Get Our Newsletter



Links

Columnists



Site Search


Entire (RSS)
Comments (RSS)

Archive Calendar

August 2019
S M T W T F S
« Jul   Sep »
 123
45678910
11121314151617
18192021222324
25262728293031

Guides

How to Become a Bounty Hunter



Archive for August 2nd, 2019

Weekend Series on Crime History: Nixon — ‘The Jews Are Born Spies’

FBI: Far-right Conspiracy Theories Are Motivating Domestic Terrorism

The pizzeria behind the conspiracy theory known as Pizzagate. Photo by Farragutful.

By Steve Neavling

ticklethewire.com

Conspiracy theories peddled online are motivating people to commit domestic terrorism, the FBI wrote in an internal threat assessment.

The bulletin, first obtained by Yahoo News, says “conspiracy theory-driven domestic extremists” are a growing threat in the U.S.

“The FBI assesses anti-government, identity based, and fringe political conspiracy theories very likely motivate some domestic extremists, wholly or in part, to commit criminal and sometimes violent activity,” the report states. “The FBI further assesses in some cases these conspiracy theories very likely encourage the targeting of specific people, places, and organizations, thereby increasing the likelihood of violence against these targets. These assessments are made with high confidence, based on information from other law enforcement agencies, open source information, court documents, human sources with varying degrees of access and corroboration, and FBI investigations.”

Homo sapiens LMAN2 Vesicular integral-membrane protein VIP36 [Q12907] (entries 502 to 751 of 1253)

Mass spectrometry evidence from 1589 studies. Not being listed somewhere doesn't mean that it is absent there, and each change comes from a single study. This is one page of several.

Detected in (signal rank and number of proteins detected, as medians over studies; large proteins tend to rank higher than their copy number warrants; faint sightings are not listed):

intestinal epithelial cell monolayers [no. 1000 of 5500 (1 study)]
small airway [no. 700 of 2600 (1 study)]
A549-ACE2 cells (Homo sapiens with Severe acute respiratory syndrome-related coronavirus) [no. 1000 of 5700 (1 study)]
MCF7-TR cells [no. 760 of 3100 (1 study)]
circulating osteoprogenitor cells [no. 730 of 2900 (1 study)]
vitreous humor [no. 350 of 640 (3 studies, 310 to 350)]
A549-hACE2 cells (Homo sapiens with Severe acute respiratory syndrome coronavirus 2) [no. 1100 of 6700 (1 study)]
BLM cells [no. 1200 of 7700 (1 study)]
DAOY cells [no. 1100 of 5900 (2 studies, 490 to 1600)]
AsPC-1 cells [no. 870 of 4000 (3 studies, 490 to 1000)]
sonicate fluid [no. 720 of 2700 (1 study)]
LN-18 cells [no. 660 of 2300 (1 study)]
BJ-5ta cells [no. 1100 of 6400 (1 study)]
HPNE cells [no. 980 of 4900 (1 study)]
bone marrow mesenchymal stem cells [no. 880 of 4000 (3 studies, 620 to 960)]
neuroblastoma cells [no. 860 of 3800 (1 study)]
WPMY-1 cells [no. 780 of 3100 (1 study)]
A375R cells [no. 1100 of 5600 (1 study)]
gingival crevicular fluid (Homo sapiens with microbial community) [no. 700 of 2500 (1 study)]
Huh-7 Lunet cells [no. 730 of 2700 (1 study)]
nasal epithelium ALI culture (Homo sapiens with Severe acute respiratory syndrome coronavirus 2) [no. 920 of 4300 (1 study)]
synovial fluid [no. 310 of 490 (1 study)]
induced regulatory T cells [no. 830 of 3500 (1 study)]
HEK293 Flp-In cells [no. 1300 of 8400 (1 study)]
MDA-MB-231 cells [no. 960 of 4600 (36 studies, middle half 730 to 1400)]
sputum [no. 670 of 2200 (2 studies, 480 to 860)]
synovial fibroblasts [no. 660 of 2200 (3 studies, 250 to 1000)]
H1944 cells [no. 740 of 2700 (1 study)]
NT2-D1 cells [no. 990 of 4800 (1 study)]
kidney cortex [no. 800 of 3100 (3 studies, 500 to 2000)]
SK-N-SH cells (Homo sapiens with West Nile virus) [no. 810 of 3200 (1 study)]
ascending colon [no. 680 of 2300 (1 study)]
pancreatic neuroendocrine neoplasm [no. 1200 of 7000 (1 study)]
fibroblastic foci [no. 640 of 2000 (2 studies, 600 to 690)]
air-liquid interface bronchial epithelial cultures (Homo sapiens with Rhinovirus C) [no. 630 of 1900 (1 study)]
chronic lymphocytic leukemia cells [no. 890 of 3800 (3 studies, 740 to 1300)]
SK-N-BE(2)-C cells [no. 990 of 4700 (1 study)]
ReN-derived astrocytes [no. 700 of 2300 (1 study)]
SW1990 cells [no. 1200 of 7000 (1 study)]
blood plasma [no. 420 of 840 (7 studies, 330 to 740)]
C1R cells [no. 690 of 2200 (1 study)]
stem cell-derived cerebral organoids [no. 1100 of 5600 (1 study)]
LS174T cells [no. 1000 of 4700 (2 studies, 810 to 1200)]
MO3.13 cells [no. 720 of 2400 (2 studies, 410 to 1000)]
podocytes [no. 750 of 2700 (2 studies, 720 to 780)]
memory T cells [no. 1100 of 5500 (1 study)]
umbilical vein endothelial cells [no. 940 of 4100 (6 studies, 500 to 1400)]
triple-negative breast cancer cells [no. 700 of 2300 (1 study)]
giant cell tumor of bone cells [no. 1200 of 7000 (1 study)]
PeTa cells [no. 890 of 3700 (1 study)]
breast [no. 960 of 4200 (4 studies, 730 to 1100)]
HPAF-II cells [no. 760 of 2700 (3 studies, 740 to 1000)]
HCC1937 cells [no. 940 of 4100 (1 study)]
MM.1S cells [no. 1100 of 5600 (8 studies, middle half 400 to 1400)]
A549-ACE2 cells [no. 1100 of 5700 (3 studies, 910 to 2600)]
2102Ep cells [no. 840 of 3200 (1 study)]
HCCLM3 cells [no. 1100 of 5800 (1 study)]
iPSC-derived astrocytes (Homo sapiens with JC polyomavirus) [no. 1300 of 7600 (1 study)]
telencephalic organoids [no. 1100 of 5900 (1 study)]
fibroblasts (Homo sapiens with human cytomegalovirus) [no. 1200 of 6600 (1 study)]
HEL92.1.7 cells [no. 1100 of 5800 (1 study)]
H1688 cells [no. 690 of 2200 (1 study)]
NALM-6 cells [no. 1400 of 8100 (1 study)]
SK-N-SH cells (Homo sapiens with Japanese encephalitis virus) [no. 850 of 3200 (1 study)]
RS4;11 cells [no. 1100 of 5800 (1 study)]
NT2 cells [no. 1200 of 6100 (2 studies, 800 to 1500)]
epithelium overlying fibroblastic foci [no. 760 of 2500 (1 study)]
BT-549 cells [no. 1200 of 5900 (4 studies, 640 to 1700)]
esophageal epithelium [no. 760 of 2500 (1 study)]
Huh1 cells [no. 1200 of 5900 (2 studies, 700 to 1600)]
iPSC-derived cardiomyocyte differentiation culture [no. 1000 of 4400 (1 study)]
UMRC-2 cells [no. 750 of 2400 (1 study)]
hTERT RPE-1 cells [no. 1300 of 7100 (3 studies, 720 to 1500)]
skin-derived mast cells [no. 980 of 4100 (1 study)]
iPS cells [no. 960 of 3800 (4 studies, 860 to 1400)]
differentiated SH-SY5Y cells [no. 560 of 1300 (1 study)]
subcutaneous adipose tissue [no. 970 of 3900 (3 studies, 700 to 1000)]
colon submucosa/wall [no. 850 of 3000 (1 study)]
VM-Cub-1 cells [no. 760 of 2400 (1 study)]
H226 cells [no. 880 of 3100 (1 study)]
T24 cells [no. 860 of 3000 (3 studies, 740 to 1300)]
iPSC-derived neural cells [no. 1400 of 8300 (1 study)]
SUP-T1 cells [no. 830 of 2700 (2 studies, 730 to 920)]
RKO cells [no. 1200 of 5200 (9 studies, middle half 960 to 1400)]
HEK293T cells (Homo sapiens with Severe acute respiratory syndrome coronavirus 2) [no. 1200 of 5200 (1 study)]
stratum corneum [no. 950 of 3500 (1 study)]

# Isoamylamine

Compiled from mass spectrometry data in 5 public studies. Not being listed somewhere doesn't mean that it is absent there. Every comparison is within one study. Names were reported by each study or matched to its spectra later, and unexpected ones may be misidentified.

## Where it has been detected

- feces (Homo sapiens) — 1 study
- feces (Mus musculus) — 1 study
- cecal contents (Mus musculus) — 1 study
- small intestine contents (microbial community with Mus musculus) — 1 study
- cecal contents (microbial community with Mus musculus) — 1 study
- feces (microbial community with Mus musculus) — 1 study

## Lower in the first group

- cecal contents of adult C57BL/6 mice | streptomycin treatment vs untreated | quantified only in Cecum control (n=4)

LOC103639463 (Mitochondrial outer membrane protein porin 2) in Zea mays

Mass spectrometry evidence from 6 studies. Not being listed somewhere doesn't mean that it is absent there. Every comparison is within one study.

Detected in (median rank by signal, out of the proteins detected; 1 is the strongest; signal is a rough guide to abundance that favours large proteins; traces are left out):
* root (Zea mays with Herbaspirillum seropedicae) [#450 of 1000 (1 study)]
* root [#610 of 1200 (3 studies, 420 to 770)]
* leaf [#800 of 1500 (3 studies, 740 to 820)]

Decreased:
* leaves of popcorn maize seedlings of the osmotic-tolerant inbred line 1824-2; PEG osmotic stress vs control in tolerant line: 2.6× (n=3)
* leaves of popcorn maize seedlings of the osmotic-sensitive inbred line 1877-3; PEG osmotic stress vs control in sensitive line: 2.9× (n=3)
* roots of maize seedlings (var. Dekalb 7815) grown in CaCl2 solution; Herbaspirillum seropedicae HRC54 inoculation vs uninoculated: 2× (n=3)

The conspiracy theories are often rooted in white supremacy and anti-government ideologies. The FBI specifically mentions QAnon, a far-right conspiracy about a secret plot to remove President Trump from office, and Pizzagate, a belief that Hillary Clinton and her associates are running a pedophile ring out of a pizzeria basement, which doesn’t exist.

Also mentioned in the document is the gunman who killed 11 people at the Tree of Life Synagogue in Pittsburgh. Before the massacre, the shooter referenced the Zionist Occupation Government conspiracy theory.

With the rise of social media, conspiracy theories have been on the rise. Trump is often accused of fueling the hate that propels the conspiracy theories. In fact, he was arguably the loudest messenger of the conspiracy theory that President Obama was not born in the U.S.

As president, Trump continues to peddle conspiracy theories about “fake news” and a “witch hunt” to oust him.

The FBI recently warned that white supremacy is behind a majority of the domestic terrorism cases in the U.S. That has given rise to QAnon.

“Although conspiracy theory-driven crime and violence is not a new phenomenon, today’s information environment has changed the way conspiracy theories develop, spread, and evolve,” the report states. “The advent of the Internet and social media has enabled promoters of conspiracy theories to produce and share greater volumes of material via online platforms that larger audience of consumers can quickly and easily access.”